3. The bottom-hole assembly will first be tested for efficacious generation of continuous jetting using a water pump both with and without attachment to an inactive sonic drill, in air on cinder blocks and in shallow ground (to establish effective pump energy system). Obtain pump, e.g. Goulds or other with industry established and appropriate flow and pressure rates, based on historical testing. Evaluate various pressures, flow rates, mining power parameters and others, including:
    1. convergent nozzle size and shape variations, with several vane permutations incorporated into sub-coupling with diametrically opposed nozzles at 90 degrees to rod axis maintaining external rod diameter to evaluate jet forms and flow rates;
    2. incorporate use of the transition rod as a guide vane internal frustum shape, various lengths to determine laminar flow facilitation;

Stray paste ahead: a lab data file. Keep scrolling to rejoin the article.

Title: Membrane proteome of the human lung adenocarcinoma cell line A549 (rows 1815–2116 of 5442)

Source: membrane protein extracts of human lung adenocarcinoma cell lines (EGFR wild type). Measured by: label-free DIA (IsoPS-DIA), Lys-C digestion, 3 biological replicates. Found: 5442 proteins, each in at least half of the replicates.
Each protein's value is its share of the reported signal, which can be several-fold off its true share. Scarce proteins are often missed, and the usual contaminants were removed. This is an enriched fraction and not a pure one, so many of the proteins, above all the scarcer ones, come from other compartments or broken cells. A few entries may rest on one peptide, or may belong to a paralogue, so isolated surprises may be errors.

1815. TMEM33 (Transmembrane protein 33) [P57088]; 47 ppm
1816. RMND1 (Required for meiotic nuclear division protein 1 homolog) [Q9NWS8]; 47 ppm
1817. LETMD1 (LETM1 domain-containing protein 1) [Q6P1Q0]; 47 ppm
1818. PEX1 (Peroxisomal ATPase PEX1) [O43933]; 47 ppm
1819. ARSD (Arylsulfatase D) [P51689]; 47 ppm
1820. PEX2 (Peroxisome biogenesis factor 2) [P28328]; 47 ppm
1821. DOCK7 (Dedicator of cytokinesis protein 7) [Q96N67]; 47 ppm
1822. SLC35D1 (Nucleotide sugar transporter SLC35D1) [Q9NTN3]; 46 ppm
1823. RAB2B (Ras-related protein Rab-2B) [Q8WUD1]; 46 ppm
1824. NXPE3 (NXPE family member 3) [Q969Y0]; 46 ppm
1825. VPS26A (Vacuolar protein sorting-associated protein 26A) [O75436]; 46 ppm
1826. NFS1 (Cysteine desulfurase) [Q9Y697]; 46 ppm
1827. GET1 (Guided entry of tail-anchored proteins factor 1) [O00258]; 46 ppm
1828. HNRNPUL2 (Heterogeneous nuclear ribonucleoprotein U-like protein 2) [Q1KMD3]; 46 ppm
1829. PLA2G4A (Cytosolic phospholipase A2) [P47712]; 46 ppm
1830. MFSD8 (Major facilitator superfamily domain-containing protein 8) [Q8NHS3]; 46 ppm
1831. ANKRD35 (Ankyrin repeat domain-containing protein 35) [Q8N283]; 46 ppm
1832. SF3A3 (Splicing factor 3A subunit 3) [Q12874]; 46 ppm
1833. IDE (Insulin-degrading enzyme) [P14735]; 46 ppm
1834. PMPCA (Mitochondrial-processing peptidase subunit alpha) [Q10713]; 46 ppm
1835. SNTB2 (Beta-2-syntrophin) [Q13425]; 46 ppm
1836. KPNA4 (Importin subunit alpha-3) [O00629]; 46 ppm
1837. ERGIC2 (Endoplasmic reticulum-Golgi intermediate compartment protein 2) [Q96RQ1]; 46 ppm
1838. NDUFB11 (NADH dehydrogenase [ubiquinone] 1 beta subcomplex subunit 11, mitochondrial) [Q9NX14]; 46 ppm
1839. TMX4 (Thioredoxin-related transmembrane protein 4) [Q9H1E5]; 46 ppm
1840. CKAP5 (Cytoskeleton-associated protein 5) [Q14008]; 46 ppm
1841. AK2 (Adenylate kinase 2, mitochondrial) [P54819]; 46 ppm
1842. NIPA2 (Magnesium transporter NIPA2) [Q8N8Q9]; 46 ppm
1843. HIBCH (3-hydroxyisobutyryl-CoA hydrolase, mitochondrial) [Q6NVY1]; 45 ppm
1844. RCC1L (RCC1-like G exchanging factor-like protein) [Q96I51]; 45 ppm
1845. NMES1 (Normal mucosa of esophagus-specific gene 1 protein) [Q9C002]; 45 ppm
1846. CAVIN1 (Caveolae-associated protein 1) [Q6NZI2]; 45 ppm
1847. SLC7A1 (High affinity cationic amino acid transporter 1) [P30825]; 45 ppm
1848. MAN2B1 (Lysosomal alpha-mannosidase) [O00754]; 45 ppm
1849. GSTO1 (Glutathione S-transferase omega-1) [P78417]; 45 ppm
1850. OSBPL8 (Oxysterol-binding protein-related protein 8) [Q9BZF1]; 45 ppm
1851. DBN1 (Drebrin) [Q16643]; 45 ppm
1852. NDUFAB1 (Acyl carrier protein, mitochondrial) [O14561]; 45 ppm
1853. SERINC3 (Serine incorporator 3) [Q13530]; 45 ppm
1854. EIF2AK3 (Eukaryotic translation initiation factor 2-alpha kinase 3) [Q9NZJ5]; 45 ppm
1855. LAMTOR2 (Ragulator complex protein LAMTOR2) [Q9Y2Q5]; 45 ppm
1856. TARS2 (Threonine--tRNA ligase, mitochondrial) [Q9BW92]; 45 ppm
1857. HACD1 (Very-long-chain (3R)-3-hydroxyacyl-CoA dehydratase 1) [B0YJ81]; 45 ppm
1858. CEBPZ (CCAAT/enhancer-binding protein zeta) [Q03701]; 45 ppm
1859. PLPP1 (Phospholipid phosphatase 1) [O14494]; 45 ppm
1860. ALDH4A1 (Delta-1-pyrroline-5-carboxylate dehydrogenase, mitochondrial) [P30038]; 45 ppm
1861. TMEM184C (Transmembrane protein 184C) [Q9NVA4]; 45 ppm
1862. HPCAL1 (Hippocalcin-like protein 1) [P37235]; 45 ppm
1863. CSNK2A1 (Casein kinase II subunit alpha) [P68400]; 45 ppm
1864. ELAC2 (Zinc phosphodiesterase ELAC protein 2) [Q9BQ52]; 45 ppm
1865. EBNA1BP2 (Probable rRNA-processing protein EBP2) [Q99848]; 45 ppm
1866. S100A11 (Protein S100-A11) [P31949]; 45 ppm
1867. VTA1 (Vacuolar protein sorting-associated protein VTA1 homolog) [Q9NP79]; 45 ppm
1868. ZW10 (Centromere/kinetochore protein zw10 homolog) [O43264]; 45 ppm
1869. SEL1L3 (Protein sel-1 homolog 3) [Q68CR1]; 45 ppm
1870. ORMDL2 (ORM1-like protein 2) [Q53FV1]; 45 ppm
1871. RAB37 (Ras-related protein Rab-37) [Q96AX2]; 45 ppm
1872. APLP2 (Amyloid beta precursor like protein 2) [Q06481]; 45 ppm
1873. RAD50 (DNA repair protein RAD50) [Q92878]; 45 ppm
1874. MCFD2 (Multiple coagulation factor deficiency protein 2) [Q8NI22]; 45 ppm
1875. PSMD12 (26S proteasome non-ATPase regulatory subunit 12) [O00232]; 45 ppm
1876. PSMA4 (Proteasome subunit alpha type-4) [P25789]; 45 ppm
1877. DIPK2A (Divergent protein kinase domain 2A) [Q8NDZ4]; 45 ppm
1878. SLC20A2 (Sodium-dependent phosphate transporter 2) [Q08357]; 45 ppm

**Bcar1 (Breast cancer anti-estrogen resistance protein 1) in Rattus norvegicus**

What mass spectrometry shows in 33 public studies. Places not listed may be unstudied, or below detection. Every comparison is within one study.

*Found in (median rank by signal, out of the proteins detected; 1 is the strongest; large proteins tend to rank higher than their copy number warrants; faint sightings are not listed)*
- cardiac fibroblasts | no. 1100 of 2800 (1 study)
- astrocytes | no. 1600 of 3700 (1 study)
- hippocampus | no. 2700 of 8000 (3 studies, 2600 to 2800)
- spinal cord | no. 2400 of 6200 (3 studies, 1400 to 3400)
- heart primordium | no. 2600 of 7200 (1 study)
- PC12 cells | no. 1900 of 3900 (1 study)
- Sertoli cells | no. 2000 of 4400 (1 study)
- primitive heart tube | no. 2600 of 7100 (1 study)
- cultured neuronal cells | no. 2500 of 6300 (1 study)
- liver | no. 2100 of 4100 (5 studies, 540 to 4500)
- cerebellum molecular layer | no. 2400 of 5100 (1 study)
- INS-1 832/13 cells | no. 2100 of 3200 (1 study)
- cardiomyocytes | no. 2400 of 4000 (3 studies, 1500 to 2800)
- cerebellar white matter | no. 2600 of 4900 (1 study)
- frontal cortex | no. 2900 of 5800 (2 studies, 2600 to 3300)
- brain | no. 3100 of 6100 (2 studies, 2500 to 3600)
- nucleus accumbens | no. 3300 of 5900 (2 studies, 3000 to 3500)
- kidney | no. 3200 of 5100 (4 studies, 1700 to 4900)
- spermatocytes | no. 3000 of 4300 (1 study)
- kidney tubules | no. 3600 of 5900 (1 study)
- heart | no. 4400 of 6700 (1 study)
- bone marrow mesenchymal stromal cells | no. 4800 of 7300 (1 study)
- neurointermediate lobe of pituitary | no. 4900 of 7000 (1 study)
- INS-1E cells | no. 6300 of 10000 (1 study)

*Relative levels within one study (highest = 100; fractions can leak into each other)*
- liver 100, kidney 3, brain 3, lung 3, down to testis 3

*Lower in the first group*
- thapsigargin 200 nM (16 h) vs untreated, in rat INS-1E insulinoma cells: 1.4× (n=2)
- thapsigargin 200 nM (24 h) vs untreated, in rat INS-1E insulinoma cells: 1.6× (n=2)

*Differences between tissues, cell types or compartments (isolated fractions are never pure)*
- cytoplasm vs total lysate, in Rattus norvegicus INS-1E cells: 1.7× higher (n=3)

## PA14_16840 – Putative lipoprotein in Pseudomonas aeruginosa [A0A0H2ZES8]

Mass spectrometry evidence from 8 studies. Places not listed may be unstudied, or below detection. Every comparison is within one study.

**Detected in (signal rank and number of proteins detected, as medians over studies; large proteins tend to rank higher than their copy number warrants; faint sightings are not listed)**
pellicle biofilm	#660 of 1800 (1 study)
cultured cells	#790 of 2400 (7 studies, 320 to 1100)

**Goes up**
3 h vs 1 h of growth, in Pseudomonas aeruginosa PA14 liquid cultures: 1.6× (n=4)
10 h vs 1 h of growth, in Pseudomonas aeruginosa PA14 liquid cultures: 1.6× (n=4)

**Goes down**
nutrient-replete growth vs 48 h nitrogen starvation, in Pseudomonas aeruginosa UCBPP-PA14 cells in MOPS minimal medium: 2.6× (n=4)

3. shoe-bit and nozzle with shape and size variations aligned with rod axis, incorporating vane structures to examine for flow rates and sump contents impact dynamics.
  4. Then with an active sonic unit in air using cinder block to determine efficacious nozzle design for baseline erosion/fracturing capability of pulsed jet performance parameters (second energy generating system evaluated to produce pulsed jetting). A shallow subsurface test will be made to further establish efficacy of pulsed jets, examining for rates of slurry production verses depth, variable flow rates and ground variation.
  5. Preliminary sump trap depth will also have preliminary assessment.